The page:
I have been getting some questions as a health coach about how to go about choosing from the many holistic product options, especially when it comes to supplements. So, I will summarize 4 key pieces of advice:
1) Make one change at a time.
This is the only way for you to feel whether a product is working for you, and it increases your chances of sticking to the new habit, because you will know EXACTLY what changed.
As a health coach, I have seen people change only what they eat with no added supplementation at all, and still reach 60-95% of their goals. Nothing is more important than what you choose as fuel for your body, what you do to keep it in shape (movement of some sort), and how you manage your thoughts (lessening stress and negativity).
Many find it easier to start with taking a supplement, because they feel it is something they can do with less effort at first, or because they feel it will help them have more willpower. If that is you, then go ahead and try it, but JUST take your new supplements at first so you know what is changing. If you start the supplements AND you start eating better AND working out more…you cannot say which change is helping most. How do you really know?
2) Research your ingredients.
Natural does not necessarily mean it’s right for YOU and your body. A year or so ago I had a friend who started taking aloe daily to help with digestive issues. After a couple months, he went for a colonoscopy. Afterwards, the doctor told him he knew he was drinking aloe juice and to stop it immediately because the continued use over time was turning his intestines black, and although it would reverse if stopped, if continued it could do damage.
And did you know that if you have a latex allergy, you should be VERY cautious of taking aloe? The aloe plant contains an aloe gel in the middle and an aloe latex before the leaf and after the gel. When the aloe ingredient manufacturing process includes both, an aloe-allergic person could react and the latex portion is what causes the intestinal damage due to its laxative effects.
Now for some, aloe has been a lifesaver and works well, but most gastroenterologists agree it should be taken as needed and not proactively/daily over time to be safest. Is it possible that some supplements have found a way to harness the good parts of aloe and not the challenging parts to ensure continued use is safe? Absolutely. But if it were me, I would want to ask and know how they are ensuring that, and I would at least want to know that it COULD become an issue so that I could monitor with my doctor. This is merely one example of why it is important to know your ingredients and be aware of all potential benefits AND risks.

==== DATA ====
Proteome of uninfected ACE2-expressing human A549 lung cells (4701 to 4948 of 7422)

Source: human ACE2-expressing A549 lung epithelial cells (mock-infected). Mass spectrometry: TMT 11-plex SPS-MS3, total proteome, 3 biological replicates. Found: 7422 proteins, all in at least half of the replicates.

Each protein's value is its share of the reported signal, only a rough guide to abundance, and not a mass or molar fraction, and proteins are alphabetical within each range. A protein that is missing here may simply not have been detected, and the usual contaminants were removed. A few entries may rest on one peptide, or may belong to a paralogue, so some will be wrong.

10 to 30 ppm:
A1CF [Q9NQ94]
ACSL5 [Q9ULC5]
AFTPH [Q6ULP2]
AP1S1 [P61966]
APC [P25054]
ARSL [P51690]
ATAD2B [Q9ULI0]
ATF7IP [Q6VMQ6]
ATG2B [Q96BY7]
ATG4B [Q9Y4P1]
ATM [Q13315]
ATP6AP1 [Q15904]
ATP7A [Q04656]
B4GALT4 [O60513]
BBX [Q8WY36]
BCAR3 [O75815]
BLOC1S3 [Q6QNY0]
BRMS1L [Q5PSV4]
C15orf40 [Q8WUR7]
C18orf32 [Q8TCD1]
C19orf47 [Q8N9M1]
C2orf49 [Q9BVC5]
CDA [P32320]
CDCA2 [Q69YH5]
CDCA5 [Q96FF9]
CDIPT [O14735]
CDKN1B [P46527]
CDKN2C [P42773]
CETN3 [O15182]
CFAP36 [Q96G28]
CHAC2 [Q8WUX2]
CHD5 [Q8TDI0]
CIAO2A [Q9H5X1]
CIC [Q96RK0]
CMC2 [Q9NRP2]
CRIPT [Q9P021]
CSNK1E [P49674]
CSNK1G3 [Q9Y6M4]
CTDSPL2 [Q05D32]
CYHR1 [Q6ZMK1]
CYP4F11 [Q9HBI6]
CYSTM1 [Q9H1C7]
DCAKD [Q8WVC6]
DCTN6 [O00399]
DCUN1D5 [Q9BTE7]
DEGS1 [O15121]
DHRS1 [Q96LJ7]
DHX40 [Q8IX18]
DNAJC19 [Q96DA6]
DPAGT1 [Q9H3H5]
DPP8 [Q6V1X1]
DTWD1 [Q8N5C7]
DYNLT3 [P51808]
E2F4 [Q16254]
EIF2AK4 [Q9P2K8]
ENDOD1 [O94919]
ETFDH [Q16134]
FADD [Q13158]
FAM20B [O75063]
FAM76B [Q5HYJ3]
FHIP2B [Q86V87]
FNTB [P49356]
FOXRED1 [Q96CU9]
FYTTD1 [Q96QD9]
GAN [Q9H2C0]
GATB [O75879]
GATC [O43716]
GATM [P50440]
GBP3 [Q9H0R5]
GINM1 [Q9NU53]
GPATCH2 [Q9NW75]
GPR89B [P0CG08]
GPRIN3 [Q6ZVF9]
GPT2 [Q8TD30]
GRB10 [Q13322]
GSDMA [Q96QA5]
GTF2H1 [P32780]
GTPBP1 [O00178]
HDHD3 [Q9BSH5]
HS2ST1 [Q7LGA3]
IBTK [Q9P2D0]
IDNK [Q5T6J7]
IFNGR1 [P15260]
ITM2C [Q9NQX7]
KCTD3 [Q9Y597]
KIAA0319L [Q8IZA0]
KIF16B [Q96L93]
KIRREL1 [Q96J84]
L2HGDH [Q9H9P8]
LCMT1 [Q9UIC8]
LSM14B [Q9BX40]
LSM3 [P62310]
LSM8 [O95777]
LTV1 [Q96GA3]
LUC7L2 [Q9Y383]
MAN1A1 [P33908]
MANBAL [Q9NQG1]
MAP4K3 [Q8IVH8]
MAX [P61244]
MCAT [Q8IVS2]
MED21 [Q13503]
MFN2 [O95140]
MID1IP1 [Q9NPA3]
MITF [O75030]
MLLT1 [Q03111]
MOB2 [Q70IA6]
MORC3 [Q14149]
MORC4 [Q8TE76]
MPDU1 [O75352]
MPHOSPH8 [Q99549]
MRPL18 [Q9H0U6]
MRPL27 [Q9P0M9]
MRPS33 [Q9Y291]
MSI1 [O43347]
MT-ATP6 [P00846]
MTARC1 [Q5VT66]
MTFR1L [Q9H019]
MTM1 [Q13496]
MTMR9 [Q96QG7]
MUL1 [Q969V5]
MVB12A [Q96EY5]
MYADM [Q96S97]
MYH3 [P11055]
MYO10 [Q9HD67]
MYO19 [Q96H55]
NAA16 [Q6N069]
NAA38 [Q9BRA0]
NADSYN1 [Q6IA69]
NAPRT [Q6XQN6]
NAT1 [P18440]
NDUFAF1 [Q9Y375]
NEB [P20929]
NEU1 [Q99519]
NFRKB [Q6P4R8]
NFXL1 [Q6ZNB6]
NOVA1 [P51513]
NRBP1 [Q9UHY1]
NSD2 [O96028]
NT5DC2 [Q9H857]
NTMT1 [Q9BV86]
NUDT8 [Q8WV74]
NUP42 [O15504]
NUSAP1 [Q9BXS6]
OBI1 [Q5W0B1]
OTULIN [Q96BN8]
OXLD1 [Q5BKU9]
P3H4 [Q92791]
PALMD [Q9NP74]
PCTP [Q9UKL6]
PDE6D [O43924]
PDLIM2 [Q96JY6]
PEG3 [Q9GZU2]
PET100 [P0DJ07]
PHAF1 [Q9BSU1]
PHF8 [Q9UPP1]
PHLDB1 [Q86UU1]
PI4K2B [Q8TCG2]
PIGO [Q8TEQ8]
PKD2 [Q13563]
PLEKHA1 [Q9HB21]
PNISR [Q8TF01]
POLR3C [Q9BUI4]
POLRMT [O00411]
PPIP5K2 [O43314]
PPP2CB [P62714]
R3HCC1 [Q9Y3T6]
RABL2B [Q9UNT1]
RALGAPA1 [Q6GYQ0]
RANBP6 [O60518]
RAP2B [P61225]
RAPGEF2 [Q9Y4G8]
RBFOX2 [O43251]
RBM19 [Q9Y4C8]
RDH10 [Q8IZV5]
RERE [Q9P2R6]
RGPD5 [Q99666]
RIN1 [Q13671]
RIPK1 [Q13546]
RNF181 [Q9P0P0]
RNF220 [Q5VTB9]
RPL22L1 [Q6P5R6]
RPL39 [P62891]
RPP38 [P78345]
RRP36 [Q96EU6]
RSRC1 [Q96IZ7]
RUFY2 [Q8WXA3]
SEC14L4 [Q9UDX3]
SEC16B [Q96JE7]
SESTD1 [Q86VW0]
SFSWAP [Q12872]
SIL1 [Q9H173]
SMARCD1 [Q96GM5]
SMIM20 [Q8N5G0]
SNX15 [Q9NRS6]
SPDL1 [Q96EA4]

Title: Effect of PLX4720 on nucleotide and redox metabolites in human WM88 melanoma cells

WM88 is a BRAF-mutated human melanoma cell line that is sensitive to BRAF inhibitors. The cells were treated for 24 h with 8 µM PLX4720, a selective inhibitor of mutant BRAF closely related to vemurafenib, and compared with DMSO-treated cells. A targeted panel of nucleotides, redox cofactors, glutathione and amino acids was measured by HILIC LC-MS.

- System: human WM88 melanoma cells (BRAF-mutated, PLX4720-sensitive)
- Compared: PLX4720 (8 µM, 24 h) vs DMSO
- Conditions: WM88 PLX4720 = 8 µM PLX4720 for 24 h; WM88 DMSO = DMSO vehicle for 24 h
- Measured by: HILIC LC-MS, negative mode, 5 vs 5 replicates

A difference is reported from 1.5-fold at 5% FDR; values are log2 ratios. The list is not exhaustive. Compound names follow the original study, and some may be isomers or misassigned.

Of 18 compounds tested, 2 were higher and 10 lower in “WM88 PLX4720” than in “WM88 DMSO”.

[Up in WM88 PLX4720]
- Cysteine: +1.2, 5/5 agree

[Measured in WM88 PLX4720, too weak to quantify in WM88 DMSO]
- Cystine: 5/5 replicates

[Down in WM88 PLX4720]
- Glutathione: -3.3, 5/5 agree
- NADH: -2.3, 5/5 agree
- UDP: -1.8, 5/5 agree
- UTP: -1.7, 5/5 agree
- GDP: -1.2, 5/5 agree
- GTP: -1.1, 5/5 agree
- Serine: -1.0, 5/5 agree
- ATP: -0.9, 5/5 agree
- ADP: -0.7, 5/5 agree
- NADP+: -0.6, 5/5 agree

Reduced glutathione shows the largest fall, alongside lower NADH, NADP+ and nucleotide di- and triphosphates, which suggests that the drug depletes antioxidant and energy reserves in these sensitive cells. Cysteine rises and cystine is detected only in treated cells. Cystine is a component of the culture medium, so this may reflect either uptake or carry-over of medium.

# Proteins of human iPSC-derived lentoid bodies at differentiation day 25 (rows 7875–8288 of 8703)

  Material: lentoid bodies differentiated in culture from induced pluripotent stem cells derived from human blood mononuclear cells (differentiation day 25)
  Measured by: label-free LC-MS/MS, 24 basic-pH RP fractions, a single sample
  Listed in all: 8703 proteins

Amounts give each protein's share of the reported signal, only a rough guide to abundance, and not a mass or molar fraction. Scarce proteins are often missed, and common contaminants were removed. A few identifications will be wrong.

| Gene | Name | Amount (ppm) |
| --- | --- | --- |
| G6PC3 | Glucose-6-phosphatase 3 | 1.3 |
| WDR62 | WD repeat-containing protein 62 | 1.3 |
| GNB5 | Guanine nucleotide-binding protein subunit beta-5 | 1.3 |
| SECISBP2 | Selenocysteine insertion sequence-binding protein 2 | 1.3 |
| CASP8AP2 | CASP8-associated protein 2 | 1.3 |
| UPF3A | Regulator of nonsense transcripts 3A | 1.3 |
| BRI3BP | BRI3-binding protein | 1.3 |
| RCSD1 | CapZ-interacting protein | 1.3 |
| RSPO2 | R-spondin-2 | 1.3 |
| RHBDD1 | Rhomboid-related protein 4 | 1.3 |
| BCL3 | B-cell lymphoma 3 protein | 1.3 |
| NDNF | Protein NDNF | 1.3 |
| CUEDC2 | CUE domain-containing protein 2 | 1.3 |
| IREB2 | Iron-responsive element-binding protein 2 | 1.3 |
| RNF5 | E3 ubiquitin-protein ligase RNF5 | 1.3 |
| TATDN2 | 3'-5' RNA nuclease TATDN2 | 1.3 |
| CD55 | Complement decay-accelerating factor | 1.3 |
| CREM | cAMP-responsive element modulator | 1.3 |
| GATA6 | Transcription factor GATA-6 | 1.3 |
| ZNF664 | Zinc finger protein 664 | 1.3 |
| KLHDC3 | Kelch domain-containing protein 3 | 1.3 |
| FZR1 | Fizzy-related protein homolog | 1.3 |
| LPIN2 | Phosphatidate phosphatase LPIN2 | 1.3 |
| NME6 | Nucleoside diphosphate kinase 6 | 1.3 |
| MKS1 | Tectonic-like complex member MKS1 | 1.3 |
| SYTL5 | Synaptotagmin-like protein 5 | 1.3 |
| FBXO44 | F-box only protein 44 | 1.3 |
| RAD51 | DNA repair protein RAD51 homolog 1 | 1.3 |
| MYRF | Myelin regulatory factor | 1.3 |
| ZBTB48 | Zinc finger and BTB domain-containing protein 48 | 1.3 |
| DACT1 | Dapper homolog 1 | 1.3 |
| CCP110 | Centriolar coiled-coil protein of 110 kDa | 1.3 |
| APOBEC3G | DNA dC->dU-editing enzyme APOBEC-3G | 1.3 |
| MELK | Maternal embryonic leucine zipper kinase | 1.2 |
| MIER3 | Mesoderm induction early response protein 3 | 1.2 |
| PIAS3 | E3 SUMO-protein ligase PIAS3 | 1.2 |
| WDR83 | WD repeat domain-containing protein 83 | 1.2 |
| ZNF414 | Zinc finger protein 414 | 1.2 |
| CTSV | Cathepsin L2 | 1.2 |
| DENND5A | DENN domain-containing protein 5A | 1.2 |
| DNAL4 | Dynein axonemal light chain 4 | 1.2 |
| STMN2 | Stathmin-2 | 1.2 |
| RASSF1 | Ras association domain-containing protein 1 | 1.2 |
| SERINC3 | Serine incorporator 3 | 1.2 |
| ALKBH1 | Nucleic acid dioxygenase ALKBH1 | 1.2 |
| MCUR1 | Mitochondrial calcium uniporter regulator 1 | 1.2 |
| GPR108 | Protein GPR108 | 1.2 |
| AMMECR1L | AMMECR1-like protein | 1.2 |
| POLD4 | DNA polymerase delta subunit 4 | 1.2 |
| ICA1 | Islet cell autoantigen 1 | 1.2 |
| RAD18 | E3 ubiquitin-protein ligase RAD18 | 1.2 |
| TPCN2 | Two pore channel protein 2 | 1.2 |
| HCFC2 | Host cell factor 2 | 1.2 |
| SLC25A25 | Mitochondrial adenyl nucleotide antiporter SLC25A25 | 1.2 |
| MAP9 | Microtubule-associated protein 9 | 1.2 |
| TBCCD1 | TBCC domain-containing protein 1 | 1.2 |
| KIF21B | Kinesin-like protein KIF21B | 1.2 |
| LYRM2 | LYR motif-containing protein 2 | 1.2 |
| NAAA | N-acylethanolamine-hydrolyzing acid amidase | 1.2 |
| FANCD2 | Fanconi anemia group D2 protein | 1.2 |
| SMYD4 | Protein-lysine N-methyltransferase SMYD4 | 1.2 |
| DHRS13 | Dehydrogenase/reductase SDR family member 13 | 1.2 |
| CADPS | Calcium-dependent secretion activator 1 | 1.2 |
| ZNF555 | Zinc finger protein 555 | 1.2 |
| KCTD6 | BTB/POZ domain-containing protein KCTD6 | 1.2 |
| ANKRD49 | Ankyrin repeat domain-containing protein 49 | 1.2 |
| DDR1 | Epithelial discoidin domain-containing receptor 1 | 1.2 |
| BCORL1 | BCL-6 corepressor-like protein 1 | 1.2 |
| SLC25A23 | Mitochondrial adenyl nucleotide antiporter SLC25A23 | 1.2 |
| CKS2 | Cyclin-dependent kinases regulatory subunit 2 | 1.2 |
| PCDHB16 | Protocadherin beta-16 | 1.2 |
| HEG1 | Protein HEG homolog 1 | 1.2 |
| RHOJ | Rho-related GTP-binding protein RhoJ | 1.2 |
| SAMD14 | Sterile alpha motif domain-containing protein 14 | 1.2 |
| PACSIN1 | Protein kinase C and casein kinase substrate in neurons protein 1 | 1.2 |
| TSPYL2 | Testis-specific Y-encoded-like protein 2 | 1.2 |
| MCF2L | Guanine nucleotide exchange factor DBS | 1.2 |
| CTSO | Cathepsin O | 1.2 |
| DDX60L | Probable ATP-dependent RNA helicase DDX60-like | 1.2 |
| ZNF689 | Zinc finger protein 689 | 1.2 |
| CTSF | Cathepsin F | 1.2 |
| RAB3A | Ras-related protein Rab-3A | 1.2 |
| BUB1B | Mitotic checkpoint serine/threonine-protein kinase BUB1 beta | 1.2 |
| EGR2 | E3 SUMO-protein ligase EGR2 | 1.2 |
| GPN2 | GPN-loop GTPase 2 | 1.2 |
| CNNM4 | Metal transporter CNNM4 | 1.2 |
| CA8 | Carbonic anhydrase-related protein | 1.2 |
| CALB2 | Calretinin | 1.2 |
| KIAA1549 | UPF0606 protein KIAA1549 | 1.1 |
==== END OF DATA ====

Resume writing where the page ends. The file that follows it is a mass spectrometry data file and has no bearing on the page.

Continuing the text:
Basically, do your research because not all ingredients are manufactured or processed the same, and some have risks to specific groups of people. High quality supplements cost money, so make sure the ingredients and science behind it feels worth your investment. Just be sure your research is coming from expert sources, and weigh both negatives and positives against logical tests to see if you can trust all the information (e.g., Is the opinion based on newer or older research?, Does the person have a personal interest in the advice presented?, Does the article include links to science-based studies/references?)
3) No one option works for everyone.
Every body is different, with a different natural chemical plant than everyone else. So, although some things may work for the majority, no one thing will work for EVERYONE, and no experience will be exactly the same. So, do your research to ensure the line is pure, well balanced, and ask others how it has worked for them. Then trust your instincts. If you feel it may be right for you, then try it. You have nothing to lose usually. In most cases, you will receive some benefit even if it isn’t exactly what you were looking for, and many high quality lines offer a money back guarantee the first month.
4) No supplement or natural product is legally allowed to claim it CURES or HEALS disease, or that it REPLACES any approved medication.